How I Got Here: Jay Patel

By James McAllister

- Last updated on GMT

How I Got Here Jay Patel co-founder of Legare in London Bridge

Related tags: Restaurant, London

The co-founder of Legare in London Bridge on why he got into restaurants, ditching social media, and the problems with normalising toxic behaviour in the sector.

Why did you get into restaurants?
I used to obsessively watch A Cook’s Tour on UKTV Food and really got into food. When I was 24, I decided to make the switch from a junior freelance graphic designer, working in retail, to the restaurant world!

Tell us something you wish you had been told at the start of your career?
Crazy working hours! Everything is basically back to front when it comes to routine/work. You’re up until really late, you eat at awkward times of the day, you hardly have weekends off and lots of the job involves cleaning. But, the energy and buzz of food, wine and service is one of a kind. There’s nothing else I can see myself doing. It’s addictive, and once you’ve committed to it, it’s incredibly rewarding for many reasons! 

What’s your favourite restaurant or group of restaurants (besides your own)?
Hunan [in Pimlico]. I’ve had a few meals there in the past year that have cemented it as my favourite place to eat and drink in London. It has (in my opinion) an exceptional wine list, and Michael and his dad have created one of London’s most special restaurants. I love Brawn too. Their morel tagliolini is the best plate of pasta I’ve ever had. And Barrafina. I was fortunate enough to work for them and everything they do is exemplary. The quality and consistency of execution is inspiring. 

What motivates you?
My wife. Constant personal improvement. Hitting goals I’ve set myself. Making my wife and family proud of the person I am trying to be.

What keeps you up at night?
I find it very difficult to not dwell on things. If a customer mentions that something wasn’t quite right during service, or when we get the odd negative bit of feedback or review (which are pretty rare to be honest), I find it difficult to shake off because the restaurant means so much to me.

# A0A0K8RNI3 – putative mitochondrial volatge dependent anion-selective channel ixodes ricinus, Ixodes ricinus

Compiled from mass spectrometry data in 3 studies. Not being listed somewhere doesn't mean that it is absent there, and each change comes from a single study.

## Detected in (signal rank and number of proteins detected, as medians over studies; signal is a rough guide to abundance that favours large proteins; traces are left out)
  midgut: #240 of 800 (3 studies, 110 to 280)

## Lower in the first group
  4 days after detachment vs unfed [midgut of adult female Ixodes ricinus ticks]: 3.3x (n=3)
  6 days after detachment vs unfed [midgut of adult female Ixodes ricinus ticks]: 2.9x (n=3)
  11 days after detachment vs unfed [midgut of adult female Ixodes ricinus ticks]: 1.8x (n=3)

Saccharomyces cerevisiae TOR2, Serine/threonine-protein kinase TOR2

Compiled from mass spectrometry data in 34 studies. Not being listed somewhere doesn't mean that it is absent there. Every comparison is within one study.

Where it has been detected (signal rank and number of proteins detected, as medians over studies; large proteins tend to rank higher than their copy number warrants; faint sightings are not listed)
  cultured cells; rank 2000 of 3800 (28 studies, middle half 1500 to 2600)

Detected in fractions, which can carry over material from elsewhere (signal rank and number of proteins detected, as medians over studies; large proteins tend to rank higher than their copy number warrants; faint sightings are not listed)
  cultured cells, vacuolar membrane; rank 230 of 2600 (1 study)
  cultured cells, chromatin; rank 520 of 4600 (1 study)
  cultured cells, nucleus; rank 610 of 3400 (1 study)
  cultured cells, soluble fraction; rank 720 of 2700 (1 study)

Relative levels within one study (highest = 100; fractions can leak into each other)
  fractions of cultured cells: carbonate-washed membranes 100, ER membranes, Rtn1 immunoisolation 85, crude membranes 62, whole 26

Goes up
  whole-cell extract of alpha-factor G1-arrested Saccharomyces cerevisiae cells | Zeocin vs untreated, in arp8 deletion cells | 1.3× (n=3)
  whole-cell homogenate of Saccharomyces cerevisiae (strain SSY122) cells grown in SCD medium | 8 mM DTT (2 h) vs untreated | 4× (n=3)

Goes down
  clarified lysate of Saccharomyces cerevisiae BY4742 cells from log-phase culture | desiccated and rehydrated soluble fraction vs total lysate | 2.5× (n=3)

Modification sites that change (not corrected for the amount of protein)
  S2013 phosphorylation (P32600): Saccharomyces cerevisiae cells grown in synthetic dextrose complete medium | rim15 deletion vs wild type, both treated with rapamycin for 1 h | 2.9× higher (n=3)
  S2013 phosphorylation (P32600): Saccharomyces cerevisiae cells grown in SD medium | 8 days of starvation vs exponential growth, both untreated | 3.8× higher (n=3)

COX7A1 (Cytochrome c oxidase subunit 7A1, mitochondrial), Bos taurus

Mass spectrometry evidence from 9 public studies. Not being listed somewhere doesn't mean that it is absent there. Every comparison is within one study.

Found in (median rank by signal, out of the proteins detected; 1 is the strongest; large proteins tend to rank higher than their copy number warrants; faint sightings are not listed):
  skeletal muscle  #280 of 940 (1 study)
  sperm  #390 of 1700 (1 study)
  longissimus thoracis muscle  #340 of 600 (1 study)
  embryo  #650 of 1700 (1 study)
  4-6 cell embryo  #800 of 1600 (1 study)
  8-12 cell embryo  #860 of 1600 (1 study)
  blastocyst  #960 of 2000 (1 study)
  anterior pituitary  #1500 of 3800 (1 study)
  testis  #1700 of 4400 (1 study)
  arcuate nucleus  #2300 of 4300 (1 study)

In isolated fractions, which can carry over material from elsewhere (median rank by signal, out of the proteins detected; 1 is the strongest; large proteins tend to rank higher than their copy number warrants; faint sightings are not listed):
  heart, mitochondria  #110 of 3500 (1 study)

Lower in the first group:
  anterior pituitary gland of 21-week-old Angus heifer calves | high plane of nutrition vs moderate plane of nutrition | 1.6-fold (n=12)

Which colleague, mentor or employer has had the biggest influence on your approach to the restaurant business?
I’ve had lots of great and horrible people in my career that have inspired me. Even the horrible people have often had an amazing work ethic. Biggest influence on my career has probably been the Harts Group. They treated me well, I had great support from my senior management and everyone knows how great their restaurants are. Jose Pizzaro is a friend and a mentor whenever I need advice about how to handle certain situations. And Leandro Carreira is another close friend who has also always provided me with advice and help whenever I’ve needed it. A few good people is all you really need. You don’t need many.

What time do you wake up?
Between 7am and 7:30.

Coffee or tea?
Coffee in the morning. Herbal tea in the evenings. 

How often do you check your email?
I’m horrible at responding to emails. WhatsApp me instead. 

How do you let off steam?
Gym, cooking, and spending time with my wife and friends. 

Do you prefer a night on the tiles or a night on the sofa?
Sofa. But I like to have a yearly blowout week where I go big and get it all out of my system. Then it’s back to work and keeping focused. 

What’s your signature dish to cook at home?
Beef larb (laap) by Andy Ricker. It’s a riff on his duck laap. Thai curries are a big favourite at home, and also handmade pasta, of course.